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An Inconvenient Sequel: Truth to Power

An Inconvenient Sequel: Truth
to Power

Released 18 August 2017
Director(s) Bonni Cohen, Joni Shenk
Starring Al Gore

Richard Berge, Jeff Skoll, Diane Weyermann
Origin United States
Running Time 97 minutes
Genre Documentary
Rating PG

A sea change.

As human beings, we have a remarkable ability to compartmentalise our irresponsible behaviours. We know that we shouldn’t smoke that cigarette, eat that double cheeseburger or pollute our environment but somehow we are able to sort these little fears into a file marked "Not my problem." If we find ourselves in bad health, we’ll pass the responsibility onto the advertising that sold us that double cheeseburger, the peer pressure that made us smoke that cigarette or the capitalist society that made it impossible to live an environmentally friendly life. After all, we are only dots on the landscape of humanity, what good can we really do?

Former Vice President Al Gore has been on a personal mission to snap society out of this thinking since before the release of his Oscar-winning documentary An Inconvenient Truth in 2006 and now, over ten years later, An Inconvenient Sequel: Truth to Power aims to continue this work. As a historical document, An Inconvenient Sequel is tremendously interesting. Interspersing footage from Gore’s educational slide-show with footage of climate-influenced extreme weather, we follow Gore and his team as they prepare for the Climate Summit in Paris. Watching this campaign go from the highs of the Climate Accord to the lows of Donald Trump’s climate-change denying presidency, is riveting. Gore himself makes for a genial and knowledgeable host throughout these events and the observational camerawork of directors Bonni Cohen and Jon Shenk is a subtle companion.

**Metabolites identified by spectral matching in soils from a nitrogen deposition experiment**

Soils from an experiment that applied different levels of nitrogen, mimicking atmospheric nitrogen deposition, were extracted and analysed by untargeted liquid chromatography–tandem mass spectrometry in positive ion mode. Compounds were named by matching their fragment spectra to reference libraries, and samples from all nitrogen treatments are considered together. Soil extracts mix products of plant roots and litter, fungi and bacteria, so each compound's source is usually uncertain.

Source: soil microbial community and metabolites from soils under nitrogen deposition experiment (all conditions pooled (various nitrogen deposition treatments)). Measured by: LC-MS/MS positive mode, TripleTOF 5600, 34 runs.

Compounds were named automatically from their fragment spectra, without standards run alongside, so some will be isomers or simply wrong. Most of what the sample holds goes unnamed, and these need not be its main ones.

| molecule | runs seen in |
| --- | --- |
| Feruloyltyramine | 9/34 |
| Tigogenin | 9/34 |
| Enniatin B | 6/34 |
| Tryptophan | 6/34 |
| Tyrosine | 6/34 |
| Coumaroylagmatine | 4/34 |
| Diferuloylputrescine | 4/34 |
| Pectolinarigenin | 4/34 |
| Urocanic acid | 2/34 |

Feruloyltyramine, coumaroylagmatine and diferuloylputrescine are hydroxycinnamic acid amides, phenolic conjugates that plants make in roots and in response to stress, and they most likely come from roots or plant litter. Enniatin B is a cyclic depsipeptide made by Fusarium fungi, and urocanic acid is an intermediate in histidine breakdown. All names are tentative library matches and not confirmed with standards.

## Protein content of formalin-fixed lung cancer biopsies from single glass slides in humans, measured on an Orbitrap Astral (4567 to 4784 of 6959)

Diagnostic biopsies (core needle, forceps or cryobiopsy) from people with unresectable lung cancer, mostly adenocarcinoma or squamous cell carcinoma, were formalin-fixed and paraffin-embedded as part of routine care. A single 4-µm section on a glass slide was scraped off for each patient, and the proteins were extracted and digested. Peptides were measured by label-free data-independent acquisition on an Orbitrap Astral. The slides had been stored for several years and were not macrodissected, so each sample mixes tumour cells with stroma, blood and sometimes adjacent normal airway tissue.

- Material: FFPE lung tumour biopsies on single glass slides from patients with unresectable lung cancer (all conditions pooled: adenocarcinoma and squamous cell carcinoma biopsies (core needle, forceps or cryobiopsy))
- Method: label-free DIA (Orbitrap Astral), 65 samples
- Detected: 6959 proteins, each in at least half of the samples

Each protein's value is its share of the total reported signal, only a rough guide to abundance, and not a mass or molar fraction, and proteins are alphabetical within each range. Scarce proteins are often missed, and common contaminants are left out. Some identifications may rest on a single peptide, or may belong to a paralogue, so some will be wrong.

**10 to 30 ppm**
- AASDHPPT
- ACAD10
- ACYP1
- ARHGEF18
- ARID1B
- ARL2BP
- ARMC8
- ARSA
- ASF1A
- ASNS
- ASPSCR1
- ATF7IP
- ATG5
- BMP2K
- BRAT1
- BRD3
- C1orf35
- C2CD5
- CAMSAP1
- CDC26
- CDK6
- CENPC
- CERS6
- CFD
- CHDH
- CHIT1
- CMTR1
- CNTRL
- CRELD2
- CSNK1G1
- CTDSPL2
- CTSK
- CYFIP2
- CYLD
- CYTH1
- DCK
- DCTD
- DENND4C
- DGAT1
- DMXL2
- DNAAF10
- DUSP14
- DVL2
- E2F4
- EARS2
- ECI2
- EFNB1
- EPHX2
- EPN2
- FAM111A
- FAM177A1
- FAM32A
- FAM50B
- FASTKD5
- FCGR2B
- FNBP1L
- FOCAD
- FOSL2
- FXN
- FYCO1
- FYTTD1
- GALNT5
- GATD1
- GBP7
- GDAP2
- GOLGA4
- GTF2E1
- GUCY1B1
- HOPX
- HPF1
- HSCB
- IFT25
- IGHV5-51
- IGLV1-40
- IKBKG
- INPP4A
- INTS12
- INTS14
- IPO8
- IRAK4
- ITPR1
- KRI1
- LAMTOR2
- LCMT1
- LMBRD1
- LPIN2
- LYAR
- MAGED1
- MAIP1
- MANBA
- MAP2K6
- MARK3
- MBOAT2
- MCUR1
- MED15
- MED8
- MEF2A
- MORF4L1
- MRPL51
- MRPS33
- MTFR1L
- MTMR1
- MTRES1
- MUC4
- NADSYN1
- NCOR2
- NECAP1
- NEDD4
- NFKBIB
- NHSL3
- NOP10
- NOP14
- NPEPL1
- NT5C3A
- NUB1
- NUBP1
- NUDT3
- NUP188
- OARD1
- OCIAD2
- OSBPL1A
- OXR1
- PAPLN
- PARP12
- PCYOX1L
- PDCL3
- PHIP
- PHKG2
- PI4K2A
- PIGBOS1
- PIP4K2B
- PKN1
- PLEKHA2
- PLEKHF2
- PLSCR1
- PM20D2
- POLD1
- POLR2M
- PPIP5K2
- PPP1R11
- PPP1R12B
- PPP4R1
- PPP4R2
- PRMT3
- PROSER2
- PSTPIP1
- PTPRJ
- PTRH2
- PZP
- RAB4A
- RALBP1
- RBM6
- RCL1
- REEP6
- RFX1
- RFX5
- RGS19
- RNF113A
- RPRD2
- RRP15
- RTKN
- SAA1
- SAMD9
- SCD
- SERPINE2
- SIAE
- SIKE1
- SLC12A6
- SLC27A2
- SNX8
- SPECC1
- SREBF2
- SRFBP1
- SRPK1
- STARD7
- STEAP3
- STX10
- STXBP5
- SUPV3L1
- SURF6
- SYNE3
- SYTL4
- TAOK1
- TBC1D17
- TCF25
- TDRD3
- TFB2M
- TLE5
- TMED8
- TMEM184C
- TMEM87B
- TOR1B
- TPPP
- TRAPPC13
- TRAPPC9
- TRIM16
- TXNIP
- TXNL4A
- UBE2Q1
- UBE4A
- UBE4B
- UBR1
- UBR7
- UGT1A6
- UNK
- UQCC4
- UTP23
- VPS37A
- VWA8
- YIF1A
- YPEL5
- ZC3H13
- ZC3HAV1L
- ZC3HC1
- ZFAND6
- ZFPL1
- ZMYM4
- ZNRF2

At times, the editing of the film seems a little rushed and I felt the film would have benefitted from spending a little more time with, for example, the displaced Filipino people but to be fair to the directors, there was a lot of information to put across in a limited time frame and overall they did an excellent job. Like its predecessor, An Inconvenient Sequel should be required viewing. In a time where facts and accountability are receiving a pummelling in political life, this scientifically-led crusading should be applauded.

- Linda O’Brien